Case Study 1

Eyelid coloboma (eyelid agenesis)

Please click on each thumbnail to enlarge.

Domino greeting vets

Domino greeting vet’s dog

Right eye, initial defect

Right eye, initial defect

Left eye, initial defect

Left eye, initial defect

Upper lids reconstructed following lower lid rotation graft. Lower lid wounds healing after lip to lid surgery.

Upper lids reconstructed

End result

end result

Right eye, end result

right eye end result

Left eye, end result

left eye end result

Domino still likes us

Domino still likes us

A careless cat

a careless cat

 

 

 

 

 

 

Domino presented to us with eyelid “coloboma”, an unusual condition where part of the eyelid is missing not as a result from an injury but just because the normal process of eyelid development has failed.   In the cat this tends to be bilateral and affect the upper lids.   It results in skin hairs coming into direct contact with the eyeball, causing irritation and inflammation of the cornea (the window of the eye).    Domino was particularly unlucky with both eyes affected and to make matters worse the defects were very substantial.    The exact cause of eyelid coloboma is not exactly known but a genetic predisposition or possible teratogenic factor has been suggested.   This means that development of the eyelid tissues before birth has gone wrong, either due to a malfunction of a gene necessary for normal development or due to an event or with a disturbing effect on normal development.   In some cases with eyelid coloboma there are other problems or defects such as KCS, cataracts and retinal abnormalities.

Defects in eyelids may be treated by direct closure but this is generally not possible with very large ones (i.e. extending beyond a third of the lid length).   In Domino’s case more than ½ of the eyelid length was missing.   In these cases tissue from around the eye can be mobilised to re-create an eyelid but these “grafts” do not have a smooth inner lining (such as the conjunctiva) or normal eyelid margin and skin hairs form mobilised grafts may bear down on the cornea.    This can be adjusted by relining the grafts with conjunctiva but an alternative approach to re-create an eyelid involves a more complicated technique where the lower eyelid is used as a “donor” for the upper lid.    This can obviously leave a substantial defect in the lower lid, which in some may be closed directly so that the final result is a smaller eyelid opening but with more or less normal lid function and no more problems with irritation from hairs.   If the defect left in the lower eyelid is too extensive then “second stage” surgery is needed to correct this, using sliding skin grafts or in Domino’s case, tissue from the lip.   The lip to some extent resembles the eyelid: it has a smooth margin and an inner mucosal surface similar to the conjunctiva.    A small section of lip tissue is freed, rotated around and used to reconstruct the lower eyelid defect.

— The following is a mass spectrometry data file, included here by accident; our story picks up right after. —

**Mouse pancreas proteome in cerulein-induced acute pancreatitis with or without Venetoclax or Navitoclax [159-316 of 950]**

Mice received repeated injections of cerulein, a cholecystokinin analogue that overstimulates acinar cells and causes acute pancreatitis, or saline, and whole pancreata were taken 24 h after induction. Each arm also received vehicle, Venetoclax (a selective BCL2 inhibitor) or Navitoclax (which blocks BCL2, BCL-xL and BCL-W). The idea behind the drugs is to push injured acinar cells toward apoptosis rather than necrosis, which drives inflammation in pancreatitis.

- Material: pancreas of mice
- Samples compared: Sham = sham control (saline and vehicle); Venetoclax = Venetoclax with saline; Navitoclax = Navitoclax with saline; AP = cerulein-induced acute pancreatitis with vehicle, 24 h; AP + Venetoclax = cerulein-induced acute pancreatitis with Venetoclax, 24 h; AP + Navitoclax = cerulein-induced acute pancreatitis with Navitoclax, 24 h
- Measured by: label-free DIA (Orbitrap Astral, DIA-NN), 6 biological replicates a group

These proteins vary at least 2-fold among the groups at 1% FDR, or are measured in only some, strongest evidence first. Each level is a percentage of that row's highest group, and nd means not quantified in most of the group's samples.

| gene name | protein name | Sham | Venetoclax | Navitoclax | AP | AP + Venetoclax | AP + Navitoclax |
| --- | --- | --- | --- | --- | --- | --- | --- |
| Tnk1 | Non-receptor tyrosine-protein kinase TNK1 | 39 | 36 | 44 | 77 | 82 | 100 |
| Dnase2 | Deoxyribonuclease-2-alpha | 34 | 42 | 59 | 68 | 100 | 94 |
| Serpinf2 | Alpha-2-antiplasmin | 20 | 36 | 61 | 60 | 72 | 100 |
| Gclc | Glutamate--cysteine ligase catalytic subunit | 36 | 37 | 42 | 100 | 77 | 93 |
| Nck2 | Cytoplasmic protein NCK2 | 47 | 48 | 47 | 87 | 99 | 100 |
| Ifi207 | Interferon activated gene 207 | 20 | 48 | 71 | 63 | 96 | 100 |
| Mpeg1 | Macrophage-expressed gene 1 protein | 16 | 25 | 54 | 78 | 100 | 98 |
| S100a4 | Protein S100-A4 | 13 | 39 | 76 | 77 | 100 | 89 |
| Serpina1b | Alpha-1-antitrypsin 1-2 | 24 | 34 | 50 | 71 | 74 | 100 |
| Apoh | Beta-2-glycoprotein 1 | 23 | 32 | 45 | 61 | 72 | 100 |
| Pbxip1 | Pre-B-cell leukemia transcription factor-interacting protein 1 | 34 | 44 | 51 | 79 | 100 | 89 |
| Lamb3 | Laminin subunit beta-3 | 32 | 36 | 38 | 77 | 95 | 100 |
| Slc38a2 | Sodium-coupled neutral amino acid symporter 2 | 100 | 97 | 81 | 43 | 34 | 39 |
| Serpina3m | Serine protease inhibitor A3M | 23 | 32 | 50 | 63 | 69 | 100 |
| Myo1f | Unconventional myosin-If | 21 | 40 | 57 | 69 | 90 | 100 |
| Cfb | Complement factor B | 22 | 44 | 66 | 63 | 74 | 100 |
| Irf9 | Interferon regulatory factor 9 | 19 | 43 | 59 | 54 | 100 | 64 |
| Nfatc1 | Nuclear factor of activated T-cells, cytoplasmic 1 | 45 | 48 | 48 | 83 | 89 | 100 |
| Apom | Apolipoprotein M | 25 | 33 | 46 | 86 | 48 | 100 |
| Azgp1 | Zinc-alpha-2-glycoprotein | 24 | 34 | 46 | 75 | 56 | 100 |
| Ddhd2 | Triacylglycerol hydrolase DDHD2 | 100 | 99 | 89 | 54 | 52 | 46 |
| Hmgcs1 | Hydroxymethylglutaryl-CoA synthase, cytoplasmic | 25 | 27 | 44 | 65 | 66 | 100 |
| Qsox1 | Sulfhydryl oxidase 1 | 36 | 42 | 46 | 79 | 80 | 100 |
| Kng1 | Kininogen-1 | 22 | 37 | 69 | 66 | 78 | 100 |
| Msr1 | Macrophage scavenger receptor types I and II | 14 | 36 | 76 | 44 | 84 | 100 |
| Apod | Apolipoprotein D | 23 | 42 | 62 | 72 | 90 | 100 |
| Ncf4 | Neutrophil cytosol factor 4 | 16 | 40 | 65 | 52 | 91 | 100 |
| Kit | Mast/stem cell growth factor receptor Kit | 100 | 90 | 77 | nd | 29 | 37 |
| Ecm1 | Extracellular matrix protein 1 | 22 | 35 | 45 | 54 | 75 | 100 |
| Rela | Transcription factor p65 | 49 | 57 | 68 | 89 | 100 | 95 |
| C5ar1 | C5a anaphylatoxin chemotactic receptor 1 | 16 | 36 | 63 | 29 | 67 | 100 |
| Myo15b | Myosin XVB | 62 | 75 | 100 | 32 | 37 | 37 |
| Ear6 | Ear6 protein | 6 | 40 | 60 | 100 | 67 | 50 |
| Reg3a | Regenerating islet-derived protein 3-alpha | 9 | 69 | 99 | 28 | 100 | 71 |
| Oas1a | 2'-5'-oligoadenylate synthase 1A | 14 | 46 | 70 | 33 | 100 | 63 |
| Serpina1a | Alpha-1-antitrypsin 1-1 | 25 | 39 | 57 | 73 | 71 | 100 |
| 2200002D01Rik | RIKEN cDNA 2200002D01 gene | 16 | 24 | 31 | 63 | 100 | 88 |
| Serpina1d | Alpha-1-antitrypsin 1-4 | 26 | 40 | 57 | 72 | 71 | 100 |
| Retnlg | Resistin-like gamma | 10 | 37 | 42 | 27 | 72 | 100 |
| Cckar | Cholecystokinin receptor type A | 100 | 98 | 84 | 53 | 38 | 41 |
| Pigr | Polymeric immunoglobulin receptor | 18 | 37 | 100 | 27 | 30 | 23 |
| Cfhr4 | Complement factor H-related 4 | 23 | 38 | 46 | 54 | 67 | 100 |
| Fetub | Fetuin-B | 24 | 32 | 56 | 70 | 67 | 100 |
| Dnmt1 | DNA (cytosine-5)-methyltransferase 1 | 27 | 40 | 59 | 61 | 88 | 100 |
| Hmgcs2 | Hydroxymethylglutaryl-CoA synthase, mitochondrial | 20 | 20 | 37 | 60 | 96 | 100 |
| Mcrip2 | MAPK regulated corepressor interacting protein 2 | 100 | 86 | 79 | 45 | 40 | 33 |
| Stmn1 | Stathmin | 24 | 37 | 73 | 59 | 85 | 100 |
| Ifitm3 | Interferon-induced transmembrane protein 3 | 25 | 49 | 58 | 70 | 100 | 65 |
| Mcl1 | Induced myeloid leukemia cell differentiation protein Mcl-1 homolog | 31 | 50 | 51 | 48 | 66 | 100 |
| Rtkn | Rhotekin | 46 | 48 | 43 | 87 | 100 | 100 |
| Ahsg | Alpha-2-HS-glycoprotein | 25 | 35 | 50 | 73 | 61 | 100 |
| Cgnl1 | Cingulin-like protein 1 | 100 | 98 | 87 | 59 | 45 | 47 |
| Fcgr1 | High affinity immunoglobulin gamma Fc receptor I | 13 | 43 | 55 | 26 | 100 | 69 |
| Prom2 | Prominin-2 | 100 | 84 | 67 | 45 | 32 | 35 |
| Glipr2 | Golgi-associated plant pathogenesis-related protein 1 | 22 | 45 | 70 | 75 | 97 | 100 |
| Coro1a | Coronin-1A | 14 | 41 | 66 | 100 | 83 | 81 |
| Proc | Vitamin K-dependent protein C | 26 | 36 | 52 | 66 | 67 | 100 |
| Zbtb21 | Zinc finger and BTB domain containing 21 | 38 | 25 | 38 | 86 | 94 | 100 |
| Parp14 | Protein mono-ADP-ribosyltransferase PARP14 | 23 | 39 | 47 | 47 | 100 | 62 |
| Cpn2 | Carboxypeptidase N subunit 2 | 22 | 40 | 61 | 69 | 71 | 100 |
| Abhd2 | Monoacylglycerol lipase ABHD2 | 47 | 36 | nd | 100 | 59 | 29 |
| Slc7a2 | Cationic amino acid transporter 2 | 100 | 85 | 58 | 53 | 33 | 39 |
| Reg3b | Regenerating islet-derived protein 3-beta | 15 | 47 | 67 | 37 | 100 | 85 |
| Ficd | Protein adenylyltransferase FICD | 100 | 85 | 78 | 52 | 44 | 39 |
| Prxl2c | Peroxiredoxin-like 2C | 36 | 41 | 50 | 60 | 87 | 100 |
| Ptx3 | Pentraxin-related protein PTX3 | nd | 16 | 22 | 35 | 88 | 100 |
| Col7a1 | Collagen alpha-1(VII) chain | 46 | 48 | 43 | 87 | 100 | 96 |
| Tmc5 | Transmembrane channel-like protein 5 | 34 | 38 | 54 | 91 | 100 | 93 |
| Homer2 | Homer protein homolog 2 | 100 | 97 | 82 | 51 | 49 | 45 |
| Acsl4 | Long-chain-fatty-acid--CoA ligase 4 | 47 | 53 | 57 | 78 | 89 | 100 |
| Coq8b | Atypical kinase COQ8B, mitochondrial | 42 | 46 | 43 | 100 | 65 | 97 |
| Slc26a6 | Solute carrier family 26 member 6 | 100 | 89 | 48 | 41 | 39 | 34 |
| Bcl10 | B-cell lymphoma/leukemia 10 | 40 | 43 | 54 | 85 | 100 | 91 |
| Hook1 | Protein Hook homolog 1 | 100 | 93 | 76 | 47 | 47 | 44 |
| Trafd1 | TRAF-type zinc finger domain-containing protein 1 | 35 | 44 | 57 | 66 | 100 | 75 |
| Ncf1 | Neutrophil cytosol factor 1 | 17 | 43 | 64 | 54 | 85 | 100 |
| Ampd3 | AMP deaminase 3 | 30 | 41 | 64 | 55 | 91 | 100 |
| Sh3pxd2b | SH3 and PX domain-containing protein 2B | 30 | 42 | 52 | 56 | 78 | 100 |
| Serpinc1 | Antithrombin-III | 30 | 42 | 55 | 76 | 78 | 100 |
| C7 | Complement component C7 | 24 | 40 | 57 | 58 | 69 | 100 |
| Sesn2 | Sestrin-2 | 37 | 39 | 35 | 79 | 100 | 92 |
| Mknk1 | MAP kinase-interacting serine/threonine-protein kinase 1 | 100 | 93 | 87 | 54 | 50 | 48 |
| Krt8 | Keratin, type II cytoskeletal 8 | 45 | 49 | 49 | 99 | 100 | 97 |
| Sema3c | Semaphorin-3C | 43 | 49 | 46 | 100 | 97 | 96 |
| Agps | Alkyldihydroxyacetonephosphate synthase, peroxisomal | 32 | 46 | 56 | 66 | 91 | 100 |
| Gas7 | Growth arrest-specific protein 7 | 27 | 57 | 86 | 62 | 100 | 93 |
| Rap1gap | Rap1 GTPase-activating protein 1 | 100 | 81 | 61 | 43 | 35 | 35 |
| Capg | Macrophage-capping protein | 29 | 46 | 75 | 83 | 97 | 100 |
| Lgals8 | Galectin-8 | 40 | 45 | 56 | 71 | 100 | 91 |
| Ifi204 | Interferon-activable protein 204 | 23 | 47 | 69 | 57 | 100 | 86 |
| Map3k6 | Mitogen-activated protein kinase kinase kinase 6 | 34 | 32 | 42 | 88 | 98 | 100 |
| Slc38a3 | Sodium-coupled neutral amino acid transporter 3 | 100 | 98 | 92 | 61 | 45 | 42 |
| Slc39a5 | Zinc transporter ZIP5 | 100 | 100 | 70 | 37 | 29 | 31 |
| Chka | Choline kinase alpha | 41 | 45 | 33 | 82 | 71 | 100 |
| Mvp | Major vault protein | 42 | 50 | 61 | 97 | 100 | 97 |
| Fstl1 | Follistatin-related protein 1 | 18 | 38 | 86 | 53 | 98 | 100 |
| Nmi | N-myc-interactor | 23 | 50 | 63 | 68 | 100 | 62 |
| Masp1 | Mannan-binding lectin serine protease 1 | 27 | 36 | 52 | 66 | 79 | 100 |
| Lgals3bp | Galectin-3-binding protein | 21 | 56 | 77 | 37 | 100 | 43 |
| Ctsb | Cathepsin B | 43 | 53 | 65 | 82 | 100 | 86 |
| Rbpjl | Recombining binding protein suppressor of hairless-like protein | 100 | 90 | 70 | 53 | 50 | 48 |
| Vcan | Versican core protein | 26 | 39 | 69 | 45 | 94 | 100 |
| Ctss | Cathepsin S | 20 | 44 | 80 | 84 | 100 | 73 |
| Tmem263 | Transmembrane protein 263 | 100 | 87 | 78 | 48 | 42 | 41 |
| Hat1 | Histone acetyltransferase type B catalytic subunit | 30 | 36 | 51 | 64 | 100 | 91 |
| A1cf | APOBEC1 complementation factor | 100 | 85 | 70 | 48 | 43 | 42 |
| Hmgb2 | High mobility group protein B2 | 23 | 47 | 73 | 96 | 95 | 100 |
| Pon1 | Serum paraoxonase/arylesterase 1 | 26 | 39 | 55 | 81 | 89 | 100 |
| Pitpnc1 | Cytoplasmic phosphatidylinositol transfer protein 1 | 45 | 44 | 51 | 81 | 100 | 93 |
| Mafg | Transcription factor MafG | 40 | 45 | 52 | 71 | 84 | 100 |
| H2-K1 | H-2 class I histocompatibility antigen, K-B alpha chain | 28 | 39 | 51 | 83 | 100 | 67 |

The end result was a much happier and comfortable cat, with a particularly good outcome for the left eye.  The right eye cosmetically did not as well but was comfortable and with functional repair and after several (3) surgeries a further “tidy” up procedure was decided against.